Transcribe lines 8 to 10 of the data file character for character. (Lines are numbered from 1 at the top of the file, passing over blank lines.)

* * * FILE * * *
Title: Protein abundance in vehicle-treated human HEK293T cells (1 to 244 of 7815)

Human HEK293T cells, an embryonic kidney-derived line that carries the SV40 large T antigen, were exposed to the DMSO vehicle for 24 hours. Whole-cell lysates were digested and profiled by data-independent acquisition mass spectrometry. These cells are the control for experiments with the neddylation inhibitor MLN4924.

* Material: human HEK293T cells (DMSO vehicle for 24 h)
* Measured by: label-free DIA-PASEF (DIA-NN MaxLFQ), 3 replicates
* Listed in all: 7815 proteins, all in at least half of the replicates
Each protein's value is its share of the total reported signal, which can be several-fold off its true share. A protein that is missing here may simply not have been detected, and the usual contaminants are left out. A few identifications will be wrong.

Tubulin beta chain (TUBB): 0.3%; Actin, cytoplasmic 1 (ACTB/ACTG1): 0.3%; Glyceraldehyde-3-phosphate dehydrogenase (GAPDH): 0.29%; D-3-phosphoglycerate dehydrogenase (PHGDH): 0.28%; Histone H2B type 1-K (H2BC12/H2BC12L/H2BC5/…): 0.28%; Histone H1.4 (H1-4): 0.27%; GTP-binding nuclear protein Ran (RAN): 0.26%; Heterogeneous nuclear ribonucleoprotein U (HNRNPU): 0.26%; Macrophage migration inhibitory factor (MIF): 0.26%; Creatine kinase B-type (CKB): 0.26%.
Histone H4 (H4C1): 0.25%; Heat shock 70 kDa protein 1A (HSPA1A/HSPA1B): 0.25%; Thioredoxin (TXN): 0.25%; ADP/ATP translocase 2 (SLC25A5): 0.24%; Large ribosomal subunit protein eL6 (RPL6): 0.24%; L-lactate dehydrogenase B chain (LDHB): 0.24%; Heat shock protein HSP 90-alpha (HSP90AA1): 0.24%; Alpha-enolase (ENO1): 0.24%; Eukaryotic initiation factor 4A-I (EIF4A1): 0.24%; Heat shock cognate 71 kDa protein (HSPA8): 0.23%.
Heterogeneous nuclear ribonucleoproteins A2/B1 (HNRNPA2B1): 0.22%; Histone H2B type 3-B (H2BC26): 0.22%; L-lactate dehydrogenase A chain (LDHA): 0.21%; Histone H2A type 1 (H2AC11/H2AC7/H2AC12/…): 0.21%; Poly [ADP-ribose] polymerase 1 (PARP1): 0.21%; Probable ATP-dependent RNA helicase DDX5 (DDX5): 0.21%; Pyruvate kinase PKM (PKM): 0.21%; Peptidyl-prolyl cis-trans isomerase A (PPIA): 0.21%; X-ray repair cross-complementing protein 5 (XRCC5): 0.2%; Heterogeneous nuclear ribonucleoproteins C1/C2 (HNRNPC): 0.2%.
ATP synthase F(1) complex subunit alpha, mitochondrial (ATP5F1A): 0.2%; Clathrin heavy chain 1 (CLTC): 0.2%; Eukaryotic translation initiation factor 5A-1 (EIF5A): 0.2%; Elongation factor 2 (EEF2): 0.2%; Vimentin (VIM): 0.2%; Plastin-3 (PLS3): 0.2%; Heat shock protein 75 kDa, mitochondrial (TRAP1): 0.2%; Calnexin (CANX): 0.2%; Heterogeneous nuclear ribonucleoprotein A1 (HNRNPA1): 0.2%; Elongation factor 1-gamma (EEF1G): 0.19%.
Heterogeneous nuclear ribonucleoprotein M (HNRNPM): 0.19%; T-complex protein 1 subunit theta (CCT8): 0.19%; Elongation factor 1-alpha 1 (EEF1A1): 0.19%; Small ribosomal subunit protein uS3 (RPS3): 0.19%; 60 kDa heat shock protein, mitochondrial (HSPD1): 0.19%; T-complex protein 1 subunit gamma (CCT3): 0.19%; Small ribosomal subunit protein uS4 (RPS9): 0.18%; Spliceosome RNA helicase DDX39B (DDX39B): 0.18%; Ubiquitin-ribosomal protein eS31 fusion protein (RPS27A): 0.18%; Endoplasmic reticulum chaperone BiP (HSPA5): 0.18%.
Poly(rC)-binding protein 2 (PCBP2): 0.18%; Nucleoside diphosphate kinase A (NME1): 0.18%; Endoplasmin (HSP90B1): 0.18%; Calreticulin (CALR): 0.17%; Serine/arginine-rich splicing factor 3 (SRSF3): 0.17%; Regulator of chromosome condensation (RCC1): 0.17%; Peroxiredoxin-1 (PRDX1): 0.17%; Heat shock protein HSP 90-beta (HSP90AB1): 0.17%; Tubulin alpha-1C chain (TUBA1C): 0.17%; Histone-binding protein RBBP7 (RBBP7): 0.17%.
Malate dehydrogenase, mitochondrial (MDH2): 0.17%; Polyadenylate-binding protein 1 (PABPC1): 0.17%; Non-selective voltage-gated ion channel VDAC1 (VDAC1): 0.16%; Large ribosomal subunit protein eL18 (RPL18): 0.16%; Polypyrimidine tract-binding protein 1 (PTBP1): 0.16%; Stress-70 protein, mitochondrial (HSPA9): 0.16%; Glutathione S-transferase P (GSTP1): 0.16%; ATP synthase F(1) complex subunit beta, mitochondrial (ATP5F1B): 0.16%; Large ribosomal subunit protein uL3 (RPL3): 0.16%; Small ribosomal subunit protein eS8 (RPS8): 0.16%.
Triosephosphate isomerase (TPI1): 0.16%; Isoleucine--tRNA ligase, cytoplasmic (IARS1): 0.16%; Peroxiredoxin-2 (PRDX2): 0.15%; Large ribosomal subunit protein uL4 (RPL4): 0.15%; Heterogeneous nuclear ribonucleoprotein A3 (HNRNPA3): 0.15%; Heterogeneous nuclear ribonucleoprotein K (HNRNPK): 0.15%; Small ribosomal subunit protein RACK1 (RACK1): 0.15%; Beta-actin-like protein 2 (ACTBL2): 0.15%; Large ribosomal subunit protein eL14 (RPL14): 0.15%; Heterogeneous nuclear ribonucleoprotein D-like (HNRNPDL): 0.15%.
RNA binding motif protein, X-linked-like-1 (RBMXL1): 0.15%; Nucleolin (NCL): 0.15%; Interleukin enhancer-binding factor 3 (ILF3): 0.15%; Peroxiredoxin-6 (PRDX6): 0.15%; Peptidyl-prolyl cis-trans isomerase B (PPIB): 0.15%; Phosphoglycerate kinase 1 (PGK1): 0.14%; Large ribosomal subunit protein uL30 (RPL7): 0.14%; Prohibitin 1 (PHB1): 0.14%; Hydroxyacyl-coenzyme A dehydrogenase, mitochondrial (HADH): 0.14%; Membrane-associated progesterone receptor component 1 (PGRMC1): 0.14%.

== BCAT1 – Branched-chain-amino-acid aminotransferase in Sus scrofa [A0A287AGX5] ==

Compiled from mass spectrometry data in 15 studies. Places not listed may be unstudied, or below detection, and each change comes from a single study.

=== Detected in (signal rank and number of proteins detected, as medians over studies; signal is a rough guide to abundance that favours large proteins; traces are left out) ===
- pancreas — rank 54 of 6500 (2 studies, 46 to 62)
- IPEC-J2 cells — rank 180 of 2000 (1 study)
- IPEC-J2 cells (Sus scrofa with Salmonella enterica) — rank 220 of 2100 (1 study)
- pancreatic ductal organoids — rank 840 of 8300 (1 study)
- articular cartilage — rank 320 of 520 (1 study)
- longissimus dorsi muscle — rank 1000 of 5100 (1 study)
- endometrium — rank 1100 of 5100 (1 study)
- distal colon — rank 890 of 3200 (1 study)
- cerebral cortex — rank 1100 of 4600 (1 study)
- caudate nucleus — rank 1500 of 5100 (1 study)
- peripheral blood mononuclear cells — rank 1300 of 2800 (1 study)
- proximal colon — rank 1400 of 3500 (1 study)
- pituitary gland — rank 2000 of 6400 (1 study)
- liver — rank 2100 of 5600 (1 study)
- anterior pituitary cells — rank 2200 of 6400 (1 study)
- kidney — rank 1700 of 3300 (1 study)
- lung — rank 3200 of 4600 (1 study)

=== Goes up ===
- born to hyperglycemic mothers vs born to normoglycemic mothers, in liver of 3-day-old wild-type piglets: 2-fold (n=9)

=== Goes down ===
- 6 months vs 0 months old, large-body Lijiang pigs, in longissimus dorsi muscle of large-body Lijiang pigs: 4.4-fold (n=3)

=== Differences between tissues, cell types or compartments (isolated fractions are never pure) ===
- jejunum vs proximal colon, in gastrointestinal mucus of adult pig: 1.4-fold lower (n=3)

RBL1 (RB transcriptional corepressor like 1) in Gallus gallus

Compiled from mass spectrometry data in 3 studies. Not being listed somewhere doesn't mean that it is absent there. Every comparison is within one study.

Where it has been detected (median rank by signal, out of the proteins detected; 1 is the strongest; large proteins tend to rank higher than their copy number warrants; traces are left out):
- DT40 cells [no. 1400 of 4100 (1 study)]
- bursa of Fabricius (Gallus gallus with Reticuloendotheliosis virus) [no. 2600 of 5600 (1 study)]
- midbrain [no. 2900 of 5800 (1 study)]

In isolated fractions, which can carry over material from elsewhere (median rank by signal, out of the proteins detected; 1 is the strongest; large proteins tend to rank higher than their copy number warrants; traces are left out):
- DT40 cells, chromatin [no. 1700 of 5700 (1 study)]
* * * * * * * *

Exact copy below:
Histone H4 (H4C1): 0.25%; Heat shock 70 kDa protein 1A (HSPA1A/HSPA1B): 0.25%; Thioredoxin (TXN): 0.25%; ADP/ATP translocase 2 (SLC25A5): 0.24%; Large ribosomal subunit protein eL6 (RPL6): 0.24%; L-lactate dehydrogenase B chain (LDHB): 0.24%; Heat shock protein HSP 90-alpha (HSP90AA1): 0.24%; Alpha-enolase (ENO1): 0.24%; Eukaryotic initiation factor 4A-I (EIF4A1): 0.24%; Heat shock cognate 71 kDa protein (HSPA8): 0.23%.
Heterogeneous nuclear ribonucleoproteins A2/B1 (HNRNPA2B1): 0.22%; Histone H2B type 3-B (H2BC26): 0.22%; L-lactate dehydrogenase A chain (LDHA): 0.21%; Histone H2A type 1 (H2AC11/H2AC7/H2AC12/…): 0.21%; Poly [ADP-ribose] polymerase 1 (PARP1): 0.21%; Probable ATP-dependent RNA helicase DDX5 (DDX5): 0.21%; Pyruvate kinase PKM (PKM): 0.21%; Peptidyl-prolyl cis-trans isomerase A (PPIA): 0.21%; X-ray repair cross-complementing protein 5 (XRCC5): 0.2%; Heterogeneous nuclear ribonucleoproteins C1/C2 (HNRNPC): 0.2%.
ATP synthase F(1) complex subunit alpha, mitochondrial (ATP5F1A): 0.2%; Clathrin heavy chain 1 (CLTC): 0.2%; Eukaryotic translation initiation factor 5A-1 (EIF5A): 0.2%; Elongation factor 2 (EEF2): 0.2%; Vimentin (VIM): 0.2%; Plastin-3 (PLS3): 0.2%; Heat shock protein 75 kDa, mitochondrial (TRAP1): 0.2%; Calnexin (CANX): 0.2%; Heterogeneous nuclear ribonucleoprotein A1 (HNRNPA1): 0.2%; Elongation factor 1-gamma (EEF1G): 0.19%.